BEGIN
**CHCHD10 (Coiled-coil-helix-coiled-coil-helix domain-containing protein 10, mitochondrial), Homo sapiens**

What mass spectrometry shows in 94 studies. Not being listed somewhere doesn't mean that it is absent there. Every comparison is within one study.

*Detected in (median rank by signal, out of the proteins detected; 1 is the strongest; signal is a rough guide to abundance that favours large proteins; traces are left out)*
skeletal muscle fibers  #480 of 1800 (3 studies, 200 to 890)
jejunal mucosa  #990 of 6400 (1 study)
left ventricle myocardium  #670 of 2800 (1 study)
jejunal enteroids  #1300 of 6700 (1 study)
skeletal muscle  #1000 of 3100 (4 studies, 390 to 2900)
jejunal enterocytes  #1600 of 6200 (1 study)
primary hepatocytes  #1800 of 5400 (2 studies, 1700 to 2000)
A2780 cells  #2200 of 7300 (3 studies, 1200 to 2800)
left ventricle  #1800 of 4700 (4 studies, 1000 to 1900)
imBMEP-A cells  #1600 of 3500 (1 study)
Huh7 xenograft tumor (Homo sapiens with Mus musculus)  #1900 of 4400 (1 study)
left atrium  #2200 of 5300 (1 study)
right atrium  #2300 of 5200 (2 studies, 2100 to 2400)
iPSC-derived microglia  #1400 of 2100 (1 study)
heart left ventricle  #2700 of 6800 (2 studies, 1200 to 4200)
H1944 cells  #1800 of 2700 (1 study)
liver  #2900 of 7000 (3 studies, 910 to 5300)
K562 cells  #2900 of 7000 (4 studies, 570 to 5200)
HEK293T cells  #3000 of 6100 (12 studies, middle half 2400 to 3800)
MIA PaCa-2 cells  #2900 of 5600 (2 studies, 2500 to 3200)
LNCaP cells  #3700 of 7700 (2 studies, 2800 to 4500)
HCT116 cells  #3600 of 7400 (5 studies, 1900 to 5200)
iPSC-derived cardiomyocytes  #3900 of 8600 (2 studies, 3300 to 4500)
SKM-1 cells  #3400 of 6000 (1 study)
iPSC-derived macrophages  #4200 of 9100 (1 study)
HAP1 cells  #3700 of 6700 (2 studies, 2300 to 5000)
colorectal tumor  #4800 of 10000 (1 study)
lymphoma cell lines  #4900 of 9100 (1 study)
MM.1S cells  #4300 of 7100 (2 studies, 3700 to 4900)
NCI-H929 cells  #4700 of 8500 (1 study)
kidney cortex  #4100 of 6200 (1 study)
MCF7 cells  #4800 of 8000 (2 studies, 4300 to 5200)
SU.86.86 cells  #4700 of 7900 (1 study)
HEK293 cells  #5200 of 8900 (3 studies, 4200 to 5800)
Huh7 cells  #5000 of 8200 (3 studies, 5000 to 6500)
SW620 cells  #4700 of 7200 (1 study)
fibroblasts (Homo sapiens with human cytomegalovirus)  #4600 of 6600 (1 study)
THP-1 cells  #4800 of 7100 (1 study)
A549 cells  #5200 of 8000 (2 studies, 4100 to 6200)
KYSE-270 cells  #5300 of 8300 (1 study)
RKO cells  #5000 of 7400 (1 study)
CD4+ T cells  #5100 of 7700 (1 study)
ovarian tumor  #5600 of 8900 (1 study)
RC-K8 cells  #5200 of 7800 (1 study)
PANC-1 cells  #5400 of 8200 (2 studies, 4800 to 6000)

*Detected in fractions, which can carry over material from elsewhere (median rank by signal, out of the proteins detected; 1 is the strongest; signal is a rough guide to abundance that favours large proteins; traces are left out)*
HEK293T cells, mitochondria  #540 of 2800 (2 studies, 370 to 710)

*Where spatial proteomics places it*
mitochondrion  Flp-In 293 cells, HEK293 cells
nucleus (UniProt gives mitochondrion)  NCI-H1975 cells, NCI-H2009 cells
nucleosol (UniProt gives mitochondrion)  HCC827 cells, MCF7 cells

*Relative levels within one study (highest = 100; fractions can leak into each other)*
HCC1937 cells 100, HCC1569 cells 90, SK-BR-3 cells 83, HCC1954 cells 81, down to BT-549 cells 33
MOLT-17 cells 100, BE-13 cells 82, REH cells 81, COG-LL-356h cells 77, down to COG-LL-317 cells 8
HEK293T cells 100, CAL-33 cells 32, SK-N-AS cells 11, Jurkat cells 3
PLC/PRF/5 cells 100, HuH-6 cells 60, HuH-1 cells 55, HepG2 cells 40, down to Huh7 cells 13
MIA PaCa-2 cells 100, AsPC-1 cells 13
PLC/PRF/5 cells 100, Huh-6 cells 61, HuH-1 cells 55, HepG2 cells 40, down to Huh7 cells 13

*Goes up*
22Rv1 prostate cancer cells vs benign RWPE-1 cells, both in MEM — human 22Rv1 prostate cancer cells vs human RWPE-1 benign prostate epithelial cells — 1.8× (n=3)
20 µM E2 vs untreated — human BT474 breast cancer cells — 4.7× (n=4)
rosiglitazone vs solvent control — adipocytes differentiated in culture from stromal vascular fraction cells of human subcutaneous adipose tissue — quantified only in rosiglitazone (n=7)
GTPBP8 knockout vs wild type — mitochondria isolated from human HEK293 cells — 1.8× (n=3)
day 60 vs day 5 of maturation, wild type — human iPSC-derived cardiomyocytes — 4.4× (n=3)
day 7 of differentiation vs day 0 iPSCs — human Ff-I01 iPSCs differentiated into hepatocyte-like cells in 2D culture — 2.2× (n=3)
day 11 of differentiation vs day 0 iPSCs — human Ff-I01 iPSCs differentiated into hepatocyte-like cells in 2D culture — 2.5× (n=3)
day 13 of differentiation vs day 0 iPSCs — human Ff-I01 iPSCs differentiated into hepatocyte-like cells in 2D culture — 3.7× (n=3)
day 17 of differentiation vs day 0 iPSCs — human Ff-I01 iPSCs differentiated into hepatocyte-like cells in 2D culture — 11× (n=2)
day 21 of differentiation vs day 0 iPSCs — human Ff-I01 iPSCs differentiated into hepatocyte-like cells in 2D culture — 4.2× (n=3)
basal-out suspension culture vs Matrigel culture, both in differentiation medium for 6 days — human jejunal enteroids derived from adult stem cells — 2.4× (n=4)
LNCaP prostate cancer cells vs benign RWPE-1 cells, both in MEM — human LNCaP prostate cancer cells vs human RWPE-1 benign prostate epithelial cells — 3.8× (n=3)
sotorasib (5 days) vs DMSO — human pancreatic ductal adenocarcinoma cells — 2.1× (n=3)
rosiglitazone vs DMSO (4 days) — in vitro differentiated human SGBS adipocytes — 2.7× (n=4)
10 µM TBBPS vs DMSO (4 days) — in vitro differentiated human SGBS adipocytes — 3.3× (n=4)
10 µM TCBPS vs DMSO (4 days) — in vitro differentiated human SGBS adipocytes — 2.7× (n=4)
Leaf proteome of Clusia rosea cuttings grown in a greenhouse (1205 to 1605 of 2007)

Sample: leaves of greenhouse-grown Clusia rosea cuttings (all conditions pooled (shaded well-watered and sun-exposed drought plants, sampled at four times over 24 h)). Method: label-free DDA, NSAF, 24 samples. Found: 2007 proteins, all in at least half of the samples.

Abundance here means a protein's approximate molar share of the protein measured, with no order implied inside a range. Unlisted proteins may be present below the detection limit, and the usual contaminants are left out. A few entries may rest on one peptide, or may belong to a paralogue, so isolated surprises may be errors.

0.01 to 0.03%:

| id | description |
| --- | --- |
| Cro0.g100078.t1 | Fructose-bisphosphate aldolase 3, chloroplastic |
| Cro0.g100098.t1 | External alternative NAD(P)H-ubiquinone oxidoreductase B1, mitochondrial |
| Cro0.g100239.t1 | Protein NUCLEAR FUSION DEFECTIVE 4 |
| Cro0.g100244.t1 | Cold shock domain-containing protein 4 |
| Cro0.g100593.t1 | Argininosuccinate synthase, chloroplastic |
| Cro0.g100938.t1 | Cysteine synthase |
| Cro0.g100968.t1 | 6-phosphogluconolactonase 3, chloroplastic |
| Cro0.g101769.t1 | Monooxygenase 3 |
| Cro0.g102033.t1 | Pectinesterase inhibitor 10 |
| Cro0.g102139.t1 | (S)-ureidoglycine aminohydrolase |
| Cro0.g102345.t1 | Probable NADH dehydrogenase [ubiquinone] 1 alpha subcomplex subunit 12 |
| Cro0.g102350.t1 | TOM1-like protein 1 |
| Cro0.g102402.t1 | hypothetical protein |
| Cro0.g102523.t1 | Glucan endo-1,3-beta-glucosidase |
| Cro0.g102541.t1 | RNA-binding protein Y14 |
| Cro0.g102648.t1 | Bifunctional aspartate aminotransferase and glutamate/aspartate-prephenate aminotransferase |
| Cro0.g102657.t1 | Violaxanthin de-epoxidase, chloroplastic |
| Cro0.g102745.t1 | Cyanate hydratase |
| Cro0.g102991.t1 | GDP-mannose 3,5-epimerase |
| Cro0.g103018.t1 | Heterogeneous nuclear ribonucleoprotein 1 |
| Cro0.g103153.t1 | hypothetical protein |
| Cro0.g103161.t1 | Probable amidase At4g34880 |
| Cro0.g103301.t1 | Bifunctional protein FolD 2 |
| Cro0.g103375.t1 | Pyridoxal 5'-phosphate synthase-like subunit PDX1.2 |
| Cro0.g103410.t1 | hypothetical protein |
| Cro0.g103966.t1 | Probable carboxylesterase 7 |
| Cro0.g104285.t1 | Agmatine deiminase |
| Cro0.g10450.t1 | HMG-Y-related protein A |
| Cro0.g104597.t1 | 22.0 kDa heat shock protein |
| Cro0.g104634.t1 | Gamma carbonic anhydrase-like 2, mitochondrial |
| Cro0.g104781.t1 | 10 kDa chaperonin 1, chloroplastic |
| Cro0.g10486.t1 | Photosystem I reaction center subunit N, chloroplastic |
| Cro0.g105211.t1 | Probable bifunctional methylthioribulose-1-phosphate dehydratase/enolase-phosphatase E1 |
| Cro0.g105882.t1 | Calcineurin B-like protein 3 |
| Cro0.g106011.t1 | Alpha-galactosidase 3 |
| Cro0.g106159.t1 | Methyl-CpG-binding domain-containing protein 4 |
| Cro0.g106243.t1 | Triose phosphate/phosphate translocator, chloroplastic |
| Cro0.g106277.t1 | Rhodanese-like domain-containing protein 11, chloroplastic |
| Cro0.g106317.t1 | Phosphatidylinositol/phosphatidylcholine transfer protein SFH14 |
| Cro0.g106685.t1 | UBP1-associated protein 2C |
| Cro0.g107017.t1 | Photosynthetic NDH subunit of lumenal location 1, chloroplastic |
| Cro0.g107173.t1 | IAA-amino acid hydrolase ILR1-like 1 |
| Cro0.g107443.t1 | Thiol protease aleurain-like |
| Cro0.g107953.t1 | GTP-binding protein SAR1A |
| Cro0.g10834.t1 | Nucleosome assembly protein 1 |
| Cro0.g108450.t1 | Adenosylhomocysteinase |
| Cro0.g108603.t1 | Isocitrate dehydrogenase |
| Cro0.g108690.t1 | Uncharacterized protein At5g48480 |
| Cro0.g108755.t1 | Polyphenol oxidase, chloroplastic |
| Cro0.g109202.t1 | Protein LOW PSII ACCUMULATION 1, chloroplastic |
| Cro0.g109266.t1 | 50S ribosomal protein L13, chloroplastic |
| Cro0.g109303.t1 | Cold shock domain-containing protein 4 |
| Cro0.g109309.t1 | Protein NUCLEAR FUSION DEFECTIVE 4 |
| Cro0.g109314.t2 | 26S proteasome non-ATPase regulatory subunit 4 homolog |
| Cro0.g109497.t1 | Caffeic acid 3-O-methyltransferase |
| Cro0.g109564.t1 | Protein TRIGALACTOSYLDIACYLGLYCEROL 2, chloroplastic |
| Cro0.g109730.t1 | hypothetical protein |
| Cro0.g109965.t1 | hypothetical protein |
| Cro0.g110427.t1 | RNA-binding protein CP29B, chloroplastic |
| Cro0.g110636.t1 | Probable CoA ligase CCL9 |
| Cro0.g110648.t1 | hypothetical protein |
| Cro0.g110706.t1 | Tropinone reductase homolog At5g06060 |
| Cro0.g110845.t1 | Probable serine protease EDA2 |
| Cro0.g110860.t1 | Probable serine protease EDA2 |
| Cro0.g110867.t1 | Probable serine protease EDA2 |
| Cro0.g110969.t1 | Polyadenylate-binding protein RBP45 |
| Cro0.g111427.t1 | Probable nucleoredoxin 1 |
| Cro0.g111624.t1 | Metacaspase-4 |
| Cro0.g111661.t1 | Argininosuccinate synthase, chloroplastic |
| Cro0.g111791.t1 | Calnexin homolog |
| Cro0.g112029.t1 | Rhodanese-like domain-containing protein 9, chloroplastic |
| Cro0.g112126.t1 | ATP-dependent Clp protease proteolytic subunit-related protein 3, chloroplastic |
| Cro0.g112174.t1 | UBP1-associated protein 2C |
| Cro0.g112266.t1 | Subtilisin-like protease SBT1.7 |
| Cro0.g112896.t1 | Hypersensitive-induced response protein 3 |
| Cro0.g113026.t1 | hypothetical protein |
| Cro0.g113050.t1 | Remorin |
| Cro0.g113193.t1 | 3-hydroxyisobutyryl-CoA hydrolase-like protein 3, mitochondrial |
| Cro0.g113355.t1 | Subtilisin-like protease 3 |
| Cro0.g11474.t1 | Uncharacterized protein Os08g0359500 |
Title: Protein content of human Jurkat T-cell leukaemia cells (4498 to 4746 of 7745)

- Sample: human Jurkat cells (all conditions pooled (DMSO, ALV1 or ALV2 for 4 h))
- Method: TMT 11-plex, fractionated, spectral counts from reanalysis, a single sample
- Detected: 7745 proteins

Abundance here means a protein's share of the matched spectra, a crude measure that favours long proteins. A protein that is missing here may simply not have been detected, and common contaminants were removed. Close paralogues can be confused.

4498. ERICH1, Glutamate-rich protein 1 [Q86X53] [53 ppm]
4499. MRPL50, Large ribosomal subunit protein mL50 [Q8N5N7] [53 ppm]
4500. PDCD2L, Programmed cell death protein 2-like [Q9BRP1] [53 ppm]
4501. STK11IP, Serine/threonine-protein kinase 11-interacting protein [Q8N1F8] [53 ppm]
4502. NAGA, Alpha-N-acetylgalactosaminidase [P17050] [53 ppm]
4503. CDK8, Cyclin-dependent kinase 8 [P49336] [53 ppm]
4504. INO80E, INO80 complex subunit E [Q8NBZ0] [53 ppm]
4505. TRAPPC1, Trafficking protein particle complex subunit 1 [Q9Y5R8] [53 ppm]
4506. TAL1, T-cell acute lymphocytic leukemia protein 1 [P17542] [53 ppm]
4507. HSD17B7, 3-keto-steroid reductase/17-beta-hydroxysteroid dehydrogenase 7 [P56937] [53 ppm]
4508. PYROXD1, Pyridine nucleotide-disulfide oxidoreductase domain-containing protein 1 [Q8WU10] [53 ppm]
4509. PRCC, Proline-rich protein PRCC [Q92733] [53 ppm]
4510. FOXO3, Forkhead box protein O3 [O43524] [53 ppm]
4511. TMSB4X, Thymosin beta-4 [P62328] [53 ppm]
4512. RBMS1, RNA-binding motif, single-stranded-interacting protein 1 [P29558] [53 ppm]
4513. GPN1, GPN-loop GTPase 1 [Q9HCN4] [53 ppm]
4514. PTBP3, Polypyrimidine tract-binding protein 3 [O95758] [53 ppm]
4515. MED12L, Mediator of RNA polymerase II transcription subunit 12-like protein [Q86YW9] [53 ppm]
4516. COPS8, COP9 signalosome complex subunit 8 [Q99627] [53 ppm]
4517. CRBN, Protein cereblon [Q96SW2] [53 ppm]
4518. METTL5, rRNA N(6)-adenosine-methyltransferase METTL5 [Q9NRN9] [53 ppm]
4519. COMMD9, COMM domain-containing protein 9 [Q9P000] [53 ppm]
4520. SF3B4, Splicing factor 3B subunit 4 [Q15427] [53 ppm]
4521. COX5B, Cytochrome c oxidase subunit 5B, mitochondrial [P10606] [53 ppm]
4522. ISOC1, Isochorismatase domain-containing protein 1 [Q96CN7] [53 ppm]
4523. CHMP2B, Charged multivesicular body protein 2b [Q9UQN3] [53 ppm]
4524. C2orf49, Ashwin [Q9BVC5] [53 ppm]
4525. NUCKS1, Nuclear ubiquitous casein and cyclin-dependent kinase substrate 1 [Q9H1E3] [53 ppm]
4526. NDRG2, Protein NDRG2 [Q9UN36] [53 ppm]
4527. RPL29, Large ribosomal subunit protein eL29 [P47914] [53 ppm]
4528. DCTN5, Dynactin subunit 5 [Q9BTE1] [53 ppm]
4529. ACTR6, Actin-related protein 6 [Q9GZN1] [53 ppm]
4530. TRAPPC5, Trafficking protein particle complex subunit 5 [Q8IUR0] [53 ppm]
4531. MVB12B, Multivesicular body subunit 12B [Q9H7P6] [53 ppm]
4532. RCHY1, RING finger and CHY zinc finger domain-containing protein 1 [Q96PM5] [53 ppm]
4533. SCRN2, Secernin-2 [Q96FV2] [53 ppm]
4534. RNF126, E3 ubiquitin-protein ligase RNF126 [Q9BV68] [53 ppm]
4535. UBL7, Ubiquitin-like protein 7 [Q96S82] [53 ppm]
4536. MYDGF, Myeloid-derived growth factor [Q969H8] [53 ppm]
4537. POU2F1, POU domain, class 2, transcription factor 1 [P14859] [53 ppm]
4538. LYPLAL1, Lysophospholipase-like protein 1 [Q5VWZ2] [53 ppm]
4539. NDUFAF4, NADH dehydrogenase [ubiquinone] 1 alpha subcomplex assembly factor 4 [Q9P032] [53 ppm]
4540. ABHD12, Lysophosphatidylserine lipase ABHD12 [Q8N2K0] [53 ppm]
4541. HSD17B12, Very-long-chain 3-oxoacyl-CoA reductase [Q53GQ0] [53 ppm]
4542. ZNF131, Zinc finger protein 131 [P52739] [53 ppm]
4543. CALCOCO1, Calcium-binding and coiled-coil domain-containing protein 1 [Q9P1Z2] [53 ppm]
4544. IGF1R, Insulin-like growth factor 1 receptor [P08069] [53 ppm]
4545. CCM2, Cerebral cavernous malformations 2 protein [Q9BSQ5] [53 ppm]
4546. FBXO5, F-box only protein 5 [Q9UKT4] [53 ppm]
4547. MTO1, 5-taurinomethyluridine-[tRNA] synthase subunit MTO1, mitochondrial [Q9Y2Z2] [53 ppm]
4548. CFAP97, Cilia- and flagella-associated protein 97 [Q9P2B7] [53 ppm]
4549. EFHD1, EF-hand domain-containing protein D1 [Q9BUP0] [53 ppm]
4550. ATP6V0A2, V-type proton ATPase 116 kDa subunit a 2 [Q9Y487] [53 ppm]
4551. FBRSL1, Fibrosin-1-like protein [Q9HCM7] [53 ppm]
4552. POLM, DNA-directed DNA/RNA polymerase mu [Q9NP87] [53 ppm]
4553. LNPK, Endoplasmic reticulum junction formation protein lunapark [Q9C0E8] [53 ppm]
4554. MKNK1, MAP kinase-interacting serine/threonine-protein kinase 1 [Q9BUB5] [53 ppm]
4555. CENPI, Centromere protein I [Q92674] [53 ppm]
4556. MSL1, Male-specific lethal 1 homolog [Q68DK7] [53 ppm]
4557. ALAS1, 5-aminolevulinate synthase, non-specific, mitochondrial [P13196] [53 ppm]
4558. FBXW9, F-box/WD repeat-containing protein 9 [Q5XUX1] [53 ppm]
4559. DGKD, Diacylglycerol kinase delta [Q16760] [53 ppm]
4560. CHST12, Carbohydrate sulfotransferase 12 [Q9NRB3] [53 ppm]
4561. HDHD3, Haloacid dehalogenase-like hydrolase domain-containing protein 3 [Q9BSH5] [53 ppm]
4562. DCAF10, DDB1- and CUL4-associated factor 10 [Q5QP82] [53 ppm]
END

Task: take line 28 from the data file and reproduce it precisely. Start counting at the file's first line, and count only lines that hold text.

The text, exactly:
iPSC-derived macrophages  #4200 of 9100 (1 study)